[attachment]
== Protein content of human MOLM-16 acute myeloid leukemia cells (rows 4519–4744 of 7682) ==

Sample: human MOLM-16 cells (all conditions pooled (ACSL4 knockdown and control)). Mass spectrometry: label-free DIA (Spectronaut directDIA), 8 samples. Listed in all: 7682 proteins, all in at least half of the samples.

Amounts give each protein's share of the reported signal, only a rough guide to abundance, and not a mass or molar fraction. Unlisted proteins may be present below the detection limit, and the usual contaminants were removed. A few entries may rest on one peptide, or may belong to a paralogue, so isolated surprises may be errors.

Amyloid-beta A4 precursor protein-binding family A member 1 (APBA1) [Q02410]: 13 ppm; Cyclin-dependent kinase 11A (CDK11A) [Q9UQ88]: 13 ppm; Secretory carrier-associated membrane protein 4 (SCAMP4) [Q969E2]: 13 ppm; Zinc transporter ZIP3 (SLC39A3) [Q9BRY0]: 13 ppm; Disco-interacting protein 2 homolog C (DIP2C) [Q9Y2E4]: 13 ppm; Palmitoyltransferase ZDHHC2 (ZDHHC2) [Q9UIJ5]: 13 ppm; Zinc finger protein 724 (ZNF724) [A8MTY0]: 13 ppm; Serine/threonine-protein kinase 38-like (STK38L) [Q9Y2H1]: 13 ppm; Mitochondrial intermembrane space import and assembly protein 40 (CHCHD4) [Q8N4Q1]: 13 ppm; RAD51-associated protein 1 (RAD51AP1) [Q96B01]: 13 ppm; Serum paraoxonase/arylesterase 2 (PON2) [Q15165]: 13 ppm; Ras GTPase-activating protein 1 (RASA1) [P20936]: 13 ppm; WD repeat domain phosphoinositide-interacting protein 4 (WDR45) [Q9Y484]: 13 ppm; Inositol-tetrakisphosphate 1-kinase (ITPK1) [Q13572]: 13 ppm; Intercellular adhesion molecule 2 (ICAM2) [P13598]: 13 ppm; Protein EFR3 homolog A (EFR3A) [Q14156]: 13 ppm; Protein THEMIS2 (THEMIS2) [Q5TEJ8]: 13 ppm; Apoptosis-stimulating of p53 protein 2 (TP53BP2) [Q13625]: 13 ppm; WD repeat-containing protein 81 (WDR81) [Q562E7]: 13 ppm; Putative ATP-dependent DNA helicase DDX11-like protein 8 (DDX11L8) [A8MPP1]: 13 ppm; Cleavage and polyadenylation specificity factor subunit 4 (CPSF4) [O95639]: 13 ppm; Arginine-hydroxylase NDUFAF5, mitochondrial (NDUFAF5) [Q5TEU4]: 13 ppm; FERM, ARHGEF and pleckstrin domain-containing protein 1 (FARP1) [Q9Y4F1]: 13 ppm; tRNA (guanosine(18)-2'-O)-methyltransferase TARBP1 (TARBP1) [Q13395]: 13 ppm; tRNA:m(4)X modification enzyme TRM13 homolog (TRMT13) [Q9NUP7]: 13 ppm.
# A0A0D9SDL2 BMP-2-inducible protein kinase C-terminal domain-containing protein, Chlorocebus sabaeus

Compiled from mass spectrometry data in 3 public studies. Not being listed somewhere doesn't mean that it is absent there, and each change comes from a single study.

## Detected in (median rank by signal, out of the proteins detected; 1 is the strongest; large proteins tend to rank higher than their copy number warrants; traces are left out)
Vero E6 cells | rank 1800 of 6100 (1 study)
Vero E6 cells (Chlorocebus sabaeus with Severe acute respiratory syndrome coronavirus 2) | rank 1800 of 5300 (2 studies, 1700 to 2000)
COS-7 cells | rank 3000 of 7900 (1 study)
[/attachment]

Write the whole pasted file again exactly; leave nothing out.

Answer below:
== Protein content of human MOLM-16 acute myeloid leukemia cells (rows 4519–4744 of 7682) ==

Sample: human MOLM-16 cells (all conditions pooled (ACSL4 knockdown and control)). Mass spectrometry: label-free DIA (Spectronaut directDIA), 8 samples. Listed in all: 7682 proteins, all in at least half of the samples.

Amounts give each protein's share of the reported signal, only a rough guide to abundance, and not a mass or molar fraction. Unlisted proteins may be present below the detection limit, and the usual contaminants were removed. A few entries may rest on one peptide, or may belong to a paralogue, so isolated surprises may be errors.

Amyloid-beta A4 precursor protein-binding family A member 1 (APBA1) [Q02410]: 13 ppm; Cyclin-dependent kinase 11A (CDK11A) [Q9UQ88]: 13 ppm; Secretory carrier-associated membrane protein 4 (SCAMP4) [Q969E2]: 13 ppm; Zinc transporter ZIP3 (SLC39A3) [Q9BRY0]: 13 ppm; Disco-interacting protein 2 homolog C (DIP2C) [Q9Y2E4]: 13 ppm; Palmitoyltransferase ZDHHC2 (ZDHHC2) [Q9UIJ5]: 13 ppm; Zinc finger protein 724 (ZNF724) [A8MTY0]: 13 ppm; Serine/threonine-protein kinase 38-like (STK38L) [Q9Y2H1]: 13 ppm; Mitochondrial intermembrane space import and assembly protein 40 (CHCHD4) [Q8N4Q1]: 13 ppm; RAD51-associated protein 1 (RAD51AP1) [Q96B01]: 13 ppm; Serum paraoxonase/arylesterase 2 (PON2) [Q15165]: 13 ppm; Ras GTPase-activating protein 1 (RASA1) [P20936]: 13 ppm; WD repeat domain phosphoinositide-interacting protein 4 (WDR45) [Q9Y484]: 13 ppm; Inositol-tetrakisphosphate 1-kinase (ITPK1) [Q13572]: 13 ppm; Intercellular adhesion molecule 2 (ICAM2) [P13598]: 13 ppm; Protein EFR3 homolog A (EFR3A) [Q14156]: 13 ppm; Protein THEMIS2 (THEMIS2) [Q5TEJ8]: 13 ppm; Apoptosis-stimulating of p53 protein 2 (TP53BP2) [Q13625]: 13 ppm; WD repeat-containing protein 81 (WDR81) [Q562E7]: 13 ppm; Putative ATP-dependent DNA helicase DDX11-like protein 8 (DDX11L8) [A8MPP1]: 13 ppm; Cleavage and polyadenylation specificity factor subunit 4 (CPSF4) [O95639]: 13 ppm; Arginine-hydroxylase NDUFAF5, mitochondrial (NDUFAF5) [Q5TEU4]: 13 ppm; FERM, ARHGEF and pleckstrin domain-containing protein 1 (FARP1) [Q9Y4F1]: 13 ppm; tRNA (guanosine(18)-2'-O)-methyltransferase TARBP1 (TARBP1) [Q13395]: 13 ppm; tRNA:m(4)X modification enzyme TRM13 homolog (TRMT13) [Q9NUP7]: 13 ppm.
# A0A0D9SDL2 BMP-2-inducible protein kinase C-terminal domain-containing protein, Chlorocebus sabaeus

Compiled from mass spectrometry data in 3 public studies. Not being listed somewhere doesn't mean that it is absent there, and each change comes from a single study.

## Detected in (median rank by signal, out of the proteins detected; 1 is the strongest; large proteins tend to rank higher than their copy number warrants; traces are left out)
Vero E6 cells | rank 1800 of 6100 (1 study)
Vero E6 cells (Chlorocebus sabaeus with Severe acute respiratory syndrome coronavirus 2) | rank 1800 of 5300 (2 studies, 1700 to 2000)
COS-7 cells | rank 3000 of 7900 (1 study)